2. Please find the attached email from Daniel Valenzuela. Portions of the e-mail included:
The Assistant Water Treatment Administrator position was not “given” to anyone. We advertised the position, received 34 applications which included several good candidates, 5 of which were invited and interviewed.
Prior to offering Brandon the job, we checked with Lisa Marley in HR as well as the City Attorney to make sure there was no conflict considering his father’s position. Both were confident that there would be no conflict due to the fact of the multiple layers of supervision between father and son. It is also important to point out that this process was conducted with no involvement from Ricky Dickson.3) What was the pay range for the position before it was upgraded to Assistant Water Treatment Administrator? What is the new pay range for the upgraded job? How does this compare to information in the most recent wage survey for that position (information the city uses to keep its wage and salary program competitive? Where does the city benchmark itself overall for competitive purposes? Where does this position fit competitively relative to the city's overall pay program?
3. There are no documents responsive to this request. There was never a classification of an Assistant Water Production Superintendent. The previous position was the Water Treatment Supervisor, grade 20. The current salary range for that grade is $36,526 - $54,790. (The FTE from the vacant Supervisor position was used to create the new classification. The position is not replacing the Supervisor position.) The new classification is Assistant Water Treatment Administrator, grade 31. The current salary range for this grade is $61,516 - $91,991. The grade placement of the new position is in line with the current pay plan, based on requirements of the position and similar positions within the City.
As for the question "Where does the city benchmark itself overall for competitive purposes?"
4) A number of e-mails copied City Attorney Theresa Adams. I never saw a reply from her. Water Utilities Director Bill Riley wrote City Manager Daniel Valenzuela "Prior to offering Brandon the job we checked with Lisa Marley as well as the city attorney to make sure there was no conflict." I would be interested in knowing when city legal staff advised on the process which resulted in the interviewing, hiring and employment of Brandon Sanders (dates and times). If there is any further information that can be shared in this regard, I'd be most grateful for the opportunity to review it.
4. Lisa Marley worked with Bill Riley on his email response to Daniel, and she asked that he include that Theresa James was consulted on the hire. Lisa spoke with Theresa to be sure there was no conflict with the City nepotism policy once Brandon Dickson was the selected candidate. There are no documents associated with this conversation other than the nepotism policy, which is attached.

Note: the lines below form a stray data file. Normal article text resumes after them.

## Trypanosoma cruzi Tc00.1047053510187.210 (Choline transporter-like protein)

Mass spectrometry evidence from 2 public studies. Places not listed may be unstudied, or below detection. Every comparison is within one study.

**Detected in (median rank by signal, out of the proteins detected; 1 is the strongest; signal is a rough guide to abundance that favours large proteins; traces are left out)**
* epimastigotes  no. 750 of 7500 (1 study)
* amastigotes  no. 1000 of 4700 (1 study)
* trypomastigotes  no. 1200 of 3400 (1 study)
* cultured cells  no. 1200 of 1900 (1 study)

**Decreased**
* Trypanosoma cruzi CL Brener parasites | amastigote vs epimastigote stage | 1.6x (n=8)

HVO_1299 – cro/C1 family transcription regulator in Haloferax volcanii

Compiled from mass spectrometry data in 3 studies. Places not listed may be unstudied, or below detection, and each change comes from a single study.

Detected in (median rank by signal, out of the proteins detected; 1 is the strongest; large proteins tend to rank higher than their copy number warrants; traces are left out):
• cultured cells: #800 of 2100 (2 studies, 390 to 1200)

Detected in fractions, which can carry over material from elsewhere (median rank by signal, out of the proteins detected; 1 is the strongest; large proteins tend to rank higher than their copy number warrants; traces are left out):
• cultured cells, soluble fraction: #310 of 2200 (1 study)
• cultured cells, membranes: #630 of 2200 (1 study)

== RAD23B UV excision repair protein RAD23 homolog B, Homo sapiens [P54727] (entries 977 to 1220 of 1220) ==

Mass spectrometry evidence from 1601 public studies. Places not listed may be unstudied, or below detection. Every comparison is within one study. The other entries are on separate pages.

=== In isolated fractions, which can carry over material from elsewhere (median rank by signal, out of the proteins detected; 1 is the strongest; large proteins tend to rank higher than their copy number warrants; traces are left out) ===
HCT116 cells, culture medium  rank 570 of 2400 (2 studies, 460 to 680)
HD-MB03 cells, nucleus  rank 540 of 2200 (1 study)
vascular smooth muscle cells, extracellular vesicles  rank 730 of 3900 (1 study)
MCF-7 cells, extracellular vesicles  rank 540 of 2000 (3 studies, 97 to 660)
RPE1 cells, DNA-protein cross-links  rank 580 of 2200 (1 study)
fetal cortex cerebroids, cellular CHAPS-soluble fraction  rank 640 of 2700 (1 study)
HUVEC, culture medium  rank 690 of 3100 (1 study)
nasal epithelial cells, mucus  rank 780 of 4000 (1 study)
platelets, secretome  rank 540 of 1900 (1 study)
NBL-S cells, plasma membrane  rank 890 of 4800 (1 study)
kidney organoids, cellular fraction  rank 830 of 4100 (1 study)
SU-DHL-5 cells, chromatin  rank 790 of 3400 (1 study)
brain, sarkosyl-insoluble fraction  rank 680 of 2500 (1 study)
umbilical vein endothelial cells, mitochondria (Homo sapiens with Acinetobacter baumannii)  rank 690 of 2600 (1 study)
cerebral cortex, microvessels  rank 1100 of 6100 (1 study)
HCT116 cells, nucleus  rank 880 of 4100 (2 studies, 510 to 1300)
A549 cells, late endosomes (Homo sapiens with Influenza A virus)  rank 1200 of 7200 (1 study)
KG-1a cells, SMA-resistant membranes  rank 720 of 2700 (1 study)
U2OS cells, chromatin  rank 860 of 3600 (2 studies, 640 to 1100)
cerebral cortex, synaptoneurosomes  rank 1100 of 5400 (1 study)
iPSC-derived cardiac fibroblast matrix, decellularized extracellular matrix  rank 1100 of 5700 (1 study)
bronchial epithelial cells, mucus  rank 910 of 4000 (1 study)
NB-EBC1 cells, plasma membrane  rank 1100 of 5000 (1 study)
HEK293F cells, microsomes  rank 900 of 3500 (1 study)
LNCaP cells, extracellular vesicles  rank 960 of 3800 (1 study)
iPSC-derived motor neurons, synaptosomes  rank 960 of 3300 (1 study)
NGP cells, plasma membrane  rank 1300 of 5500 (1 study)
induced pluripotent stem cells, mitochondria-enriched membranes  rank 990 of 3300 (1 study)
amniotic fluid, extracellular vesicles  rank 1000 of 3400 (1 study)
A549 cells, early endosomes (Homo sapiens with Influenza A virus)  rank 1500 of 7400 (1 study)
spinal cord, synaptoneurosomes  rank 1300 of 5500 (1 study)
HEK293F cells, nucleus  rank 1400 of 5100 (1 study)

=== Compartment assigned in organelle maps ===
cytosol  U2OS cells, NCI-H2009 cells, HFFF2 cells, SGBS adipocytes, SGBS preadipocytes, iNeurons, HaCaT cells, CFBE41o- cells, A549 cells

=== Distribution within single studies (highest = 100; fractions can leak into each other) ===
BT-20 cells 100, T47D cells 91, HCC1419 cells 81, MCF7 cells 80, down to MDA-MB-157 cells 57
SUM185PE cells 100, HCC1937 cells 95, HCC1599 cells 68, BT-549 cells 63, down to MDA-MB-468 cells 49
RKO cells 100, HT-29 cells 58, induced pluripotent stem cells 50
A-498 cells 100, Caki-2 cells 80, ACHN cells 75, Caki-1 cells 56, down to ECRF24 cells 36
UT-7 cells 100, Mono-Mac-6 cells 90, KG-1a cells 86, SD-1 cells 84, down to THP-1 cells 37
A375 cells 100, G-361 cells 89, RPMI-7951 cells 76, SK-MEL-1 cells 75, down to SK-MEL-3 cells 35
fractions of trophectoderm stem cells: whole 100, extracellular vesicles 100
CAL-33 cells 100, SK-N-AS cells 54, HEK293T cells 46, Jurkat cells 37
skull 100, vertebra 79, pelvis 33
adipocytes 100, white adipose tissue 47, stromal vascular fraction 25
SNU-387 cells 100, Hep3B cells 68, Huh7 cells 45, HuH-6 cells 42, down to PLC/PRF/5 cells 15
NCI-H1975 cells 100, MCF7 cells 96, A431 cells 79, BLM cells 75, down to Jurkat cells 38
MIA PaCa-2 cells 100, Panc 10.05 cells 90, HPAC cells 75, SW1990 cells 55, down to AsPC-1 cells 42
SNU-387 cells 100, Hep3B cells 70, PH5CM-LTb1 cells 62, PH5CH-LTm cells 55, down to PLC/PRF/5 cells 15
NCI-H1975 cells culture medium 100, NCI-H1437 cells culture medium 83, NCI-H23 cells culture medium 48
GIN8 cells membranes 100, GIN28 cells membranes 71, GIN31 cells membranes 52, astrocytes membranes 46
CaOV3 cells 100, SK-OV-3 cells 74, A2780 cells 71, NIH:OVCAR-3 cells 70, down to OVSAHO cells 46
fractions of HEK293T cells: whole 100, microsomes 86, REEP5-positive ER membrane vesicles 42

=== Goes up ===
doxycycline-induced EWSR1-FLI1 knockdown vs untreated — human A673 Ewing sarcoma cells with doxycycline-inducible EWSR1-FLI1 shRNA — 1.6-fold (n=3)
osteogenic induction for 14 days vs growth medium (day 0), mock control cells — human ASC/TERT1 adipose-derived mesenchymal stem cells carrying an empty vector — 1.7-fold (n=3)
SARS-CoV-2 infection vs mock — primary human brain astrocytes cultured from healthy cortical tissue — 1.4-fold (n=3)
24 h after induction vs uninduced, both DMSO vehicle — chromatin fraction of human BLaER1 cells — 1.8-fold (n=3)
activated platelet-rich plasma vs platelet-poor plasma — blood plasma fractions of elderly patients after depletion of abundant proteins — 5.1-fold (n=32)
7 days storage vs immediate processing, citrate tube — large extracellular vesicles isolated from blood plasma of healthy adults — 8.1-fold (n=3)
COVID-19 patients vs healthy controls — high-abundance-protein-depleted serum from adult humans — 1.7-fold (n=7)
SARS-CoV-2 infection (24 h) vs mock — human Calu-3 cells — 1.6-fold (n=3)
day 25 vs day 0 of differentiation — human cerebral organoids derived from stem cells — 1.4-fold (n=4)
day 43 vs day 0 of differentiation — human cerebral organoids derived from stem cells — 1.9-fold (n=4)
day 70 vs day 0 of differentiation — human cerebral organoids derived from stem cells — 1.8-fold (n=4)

5) Public Works Executive Director Ricky Dickson was copied several times in e-mails and there were no replies from him. Did he at any point in the process expressly recuse himself from the hiring process once he learned his son was a candidate? If there are any other e-mails from Ricky relative to the upgrading of the position, prior to his circulating the job descriptions on February 8th, I would appreciate the opportunity to review them.
5. There are no documents responsive to this request. Ricky Dickson did mention to Lisa Marley that he wanted to stay out of the process concerning Brandon. To her knowledge, the job description was the only input or involvement Ricky had in the process.A confidential source believes Dickson set up the process for his son to be chosen for a greatly enhanced position with nearly an immediate opportunity for promotion. The reason they believe this is Ricky Dickson told them Brandon would be returning to city employment. The source says this conversation occurred in January, prior to Ricky's kicking off the search by circulating the revised job description in early February.
The last time a citizen challenged Brandon's hiring leaders went into overdrive defending the action. I've shared the city's stance extensively in this post and added information that could call the process into question. Those who really know Ricky Dickson will have a sense as to what is true.
by PEU Report/State of the Division at 10:31 PM
Sunday, July 10, 2016
The City of San Angelo Development Corporation funded the city's sponsorship of Ports-to-Plains/Interstate 27 and Interstate 14 running through town. Interstate 27 would be a North-South route while Interstate 14 would be more East-West. These two efforts are in sync, according to the Ports-to-Plains blog.
“Overall I view this as positive for Texas and Ports-to-Plains,” said PTP President Michael Reeves. “It shows that there is a recognized need for new interstates in Texas, provides a valuable new connection for the Ports-to-Plains Corridor, and also the potential for collaboration on an extension of Interstate 27.”That collaboration involves the section of Interstate between San Angelo and Sterling City. It would be branded both I-27 and I-14.